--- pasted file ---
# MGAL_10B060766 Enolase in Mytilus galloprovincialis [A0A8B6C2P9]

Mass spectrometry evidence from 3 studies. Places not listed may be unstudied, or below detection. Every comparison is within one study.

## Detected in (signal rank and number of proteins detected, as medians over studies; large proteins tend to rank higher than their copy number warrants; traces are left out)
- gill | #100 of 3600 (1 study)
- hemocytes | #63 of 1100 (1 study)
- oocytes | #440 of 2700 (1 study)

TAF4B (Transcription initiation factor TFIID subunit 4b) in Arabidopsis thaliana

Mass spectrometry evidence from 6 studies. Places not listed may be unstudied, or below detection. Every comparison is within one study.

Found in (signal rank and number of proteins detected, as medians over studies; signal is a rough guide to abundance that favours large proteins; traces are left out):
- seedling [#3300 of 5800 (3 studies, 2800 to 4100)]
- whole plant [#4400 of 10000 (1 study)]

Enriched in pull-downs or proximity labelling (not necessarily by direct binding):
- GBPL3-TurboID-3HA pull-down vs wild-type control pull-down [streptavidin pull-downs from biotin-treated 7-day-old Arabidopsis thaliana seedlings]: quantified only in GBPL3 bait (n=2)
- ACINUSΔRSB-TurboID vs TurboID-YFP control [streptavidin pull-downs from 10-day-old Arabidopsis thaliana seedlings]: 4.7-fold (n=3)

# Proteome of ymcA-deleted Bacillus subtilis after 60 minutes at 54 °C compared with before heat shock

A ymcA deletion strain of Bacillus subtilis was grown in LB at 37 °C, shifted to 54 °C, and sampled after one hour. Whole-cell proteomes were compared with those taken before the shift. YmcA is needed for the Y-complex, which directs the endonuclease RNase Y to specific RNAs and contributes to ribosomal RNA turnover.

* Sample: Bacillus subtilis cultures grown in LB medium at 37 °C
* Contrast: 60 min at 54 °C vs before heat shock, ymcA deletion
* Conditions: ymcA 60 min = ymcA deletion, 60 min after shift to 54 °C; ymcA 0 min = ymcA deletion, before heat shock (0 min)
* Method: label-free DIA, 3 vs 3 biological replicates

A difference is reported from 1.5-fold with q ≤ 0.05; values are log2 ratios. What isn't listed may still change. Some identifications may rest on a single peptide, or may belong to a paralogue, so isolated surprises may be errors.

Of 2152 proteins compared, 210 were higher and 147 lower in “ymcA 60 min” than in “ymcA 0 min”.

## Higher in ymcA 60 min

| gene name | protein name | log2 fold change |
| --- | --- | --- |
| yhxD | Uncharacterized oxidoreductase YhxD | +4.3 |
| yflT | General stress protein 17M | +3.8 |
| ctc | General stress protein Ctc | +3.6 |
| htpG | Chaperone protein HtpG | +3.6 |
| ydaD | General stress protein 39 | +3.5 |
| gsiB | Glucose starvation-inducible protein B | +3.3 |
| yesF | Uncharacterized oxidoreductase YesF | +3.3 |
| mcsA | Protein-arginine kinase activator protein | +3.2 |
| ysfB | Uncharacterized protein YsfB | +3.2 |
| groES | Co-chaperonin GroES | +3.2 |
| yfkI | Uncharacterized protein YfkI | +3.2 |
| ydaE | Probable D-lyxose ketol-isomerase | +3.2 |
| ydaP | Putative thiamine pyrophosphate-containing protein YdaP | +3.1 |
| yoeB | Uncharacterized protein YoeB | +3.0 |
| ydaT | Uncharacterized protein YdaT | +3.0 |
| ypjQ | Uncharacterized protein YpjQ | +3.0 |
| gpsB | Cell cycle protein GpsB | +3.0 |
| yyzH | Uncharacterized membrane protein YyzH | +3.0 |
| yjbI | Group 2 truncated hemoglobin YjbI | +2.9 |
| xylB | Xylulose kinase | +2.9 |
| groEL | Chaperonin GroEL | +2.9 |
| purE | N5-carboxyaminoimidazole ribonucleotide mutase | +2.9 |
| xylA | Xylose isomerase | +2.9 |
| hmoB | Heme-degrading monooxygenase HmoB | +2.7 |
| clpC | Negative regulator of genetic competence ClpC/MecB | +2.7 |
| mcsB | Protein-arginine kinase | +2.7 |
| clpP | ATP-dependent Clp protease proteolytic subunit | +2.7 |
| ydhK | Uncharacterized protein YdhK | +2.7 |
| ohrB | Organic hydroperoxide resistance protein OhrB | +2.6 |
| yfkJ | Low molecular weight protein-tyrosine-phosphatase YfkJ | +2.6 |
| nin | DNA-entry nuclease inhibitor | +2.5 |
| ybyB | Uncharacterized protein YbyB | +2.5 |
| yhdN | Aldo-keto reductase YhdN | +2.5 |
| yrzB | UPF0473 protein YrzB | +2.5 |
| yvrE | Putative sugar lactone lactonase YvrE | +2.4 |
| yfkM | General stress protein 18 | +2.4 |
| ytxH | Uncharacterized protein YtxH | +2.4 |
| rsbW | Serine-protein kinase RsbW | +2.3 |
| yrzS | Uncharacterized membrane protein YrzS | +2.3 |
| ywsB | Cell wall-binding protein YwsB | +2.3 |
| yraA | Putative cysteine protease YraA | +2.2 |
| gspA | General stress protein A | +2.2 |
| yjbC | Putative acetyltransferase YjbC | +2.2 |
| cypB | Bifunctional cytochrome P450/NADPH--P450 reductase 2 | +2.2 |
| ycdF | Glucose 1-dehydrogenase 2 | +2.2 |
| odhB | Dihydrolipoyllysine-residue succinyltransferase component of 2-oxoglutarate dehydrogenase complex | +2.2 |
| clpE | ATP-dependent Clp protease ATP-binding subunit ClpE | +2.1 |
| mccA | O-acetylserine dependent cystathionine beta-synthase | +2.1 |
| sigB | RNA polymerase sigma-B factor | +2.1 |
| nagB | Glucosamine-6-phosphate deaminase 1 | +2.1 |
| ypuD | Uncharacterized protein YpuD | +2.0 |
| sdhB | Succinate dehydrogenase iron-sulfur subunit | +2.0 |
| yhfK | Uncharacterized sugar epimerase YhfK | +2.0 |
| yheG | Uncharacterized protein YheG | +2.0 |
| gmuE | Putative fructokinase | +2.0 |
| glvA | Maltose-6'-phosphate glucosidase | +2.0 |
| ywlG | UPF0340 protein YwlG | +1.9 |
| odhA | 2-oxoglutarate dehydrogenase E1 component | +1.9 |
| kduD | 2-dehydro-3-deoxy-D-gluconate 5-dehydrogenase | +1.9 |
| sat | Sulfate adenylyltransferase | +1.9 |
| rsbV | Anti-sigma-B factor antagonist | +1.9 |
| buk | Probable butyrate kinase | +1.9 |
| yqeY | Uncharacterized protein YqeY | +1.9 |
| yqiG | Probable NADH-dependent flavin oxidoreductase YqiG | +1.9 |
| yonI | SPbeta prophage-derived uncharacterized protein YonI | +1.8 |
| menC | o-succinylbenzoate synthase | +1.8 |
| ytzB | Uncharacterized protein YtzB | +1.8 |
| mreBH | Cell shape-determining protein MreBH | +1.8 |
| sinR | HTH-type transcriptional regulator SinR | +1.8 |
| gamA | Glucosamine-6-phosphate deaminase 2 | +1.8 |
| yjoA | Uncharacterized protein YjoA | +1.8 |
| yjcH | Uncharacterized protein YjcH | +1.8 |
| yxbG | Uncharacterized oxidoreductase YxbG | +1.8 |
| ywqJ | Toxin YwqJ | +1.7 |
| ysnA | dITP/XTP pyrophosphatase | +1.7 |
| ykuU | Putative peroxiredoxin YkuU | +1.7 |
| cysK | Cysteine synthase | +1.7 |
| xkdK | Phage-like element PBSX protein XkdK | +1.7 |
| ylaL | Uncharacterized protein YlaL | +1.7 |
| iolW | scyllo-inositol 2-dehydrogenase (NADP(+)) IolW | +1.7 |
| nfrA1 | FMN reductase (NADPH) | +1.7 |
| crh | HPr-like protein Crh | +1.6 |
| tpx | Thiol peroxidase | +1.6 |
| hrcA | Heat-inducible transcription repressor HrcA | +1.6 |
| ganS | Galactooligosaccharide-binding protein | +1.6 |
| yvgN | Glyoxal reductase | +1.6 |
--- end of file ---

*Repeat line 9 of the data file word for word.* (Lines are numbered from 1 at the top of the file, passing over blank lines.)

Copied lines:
Found in (signal rank and number of proteins detected, as medians over studies; signal is a rough guide to abundance that favours large proteins; traces are left out):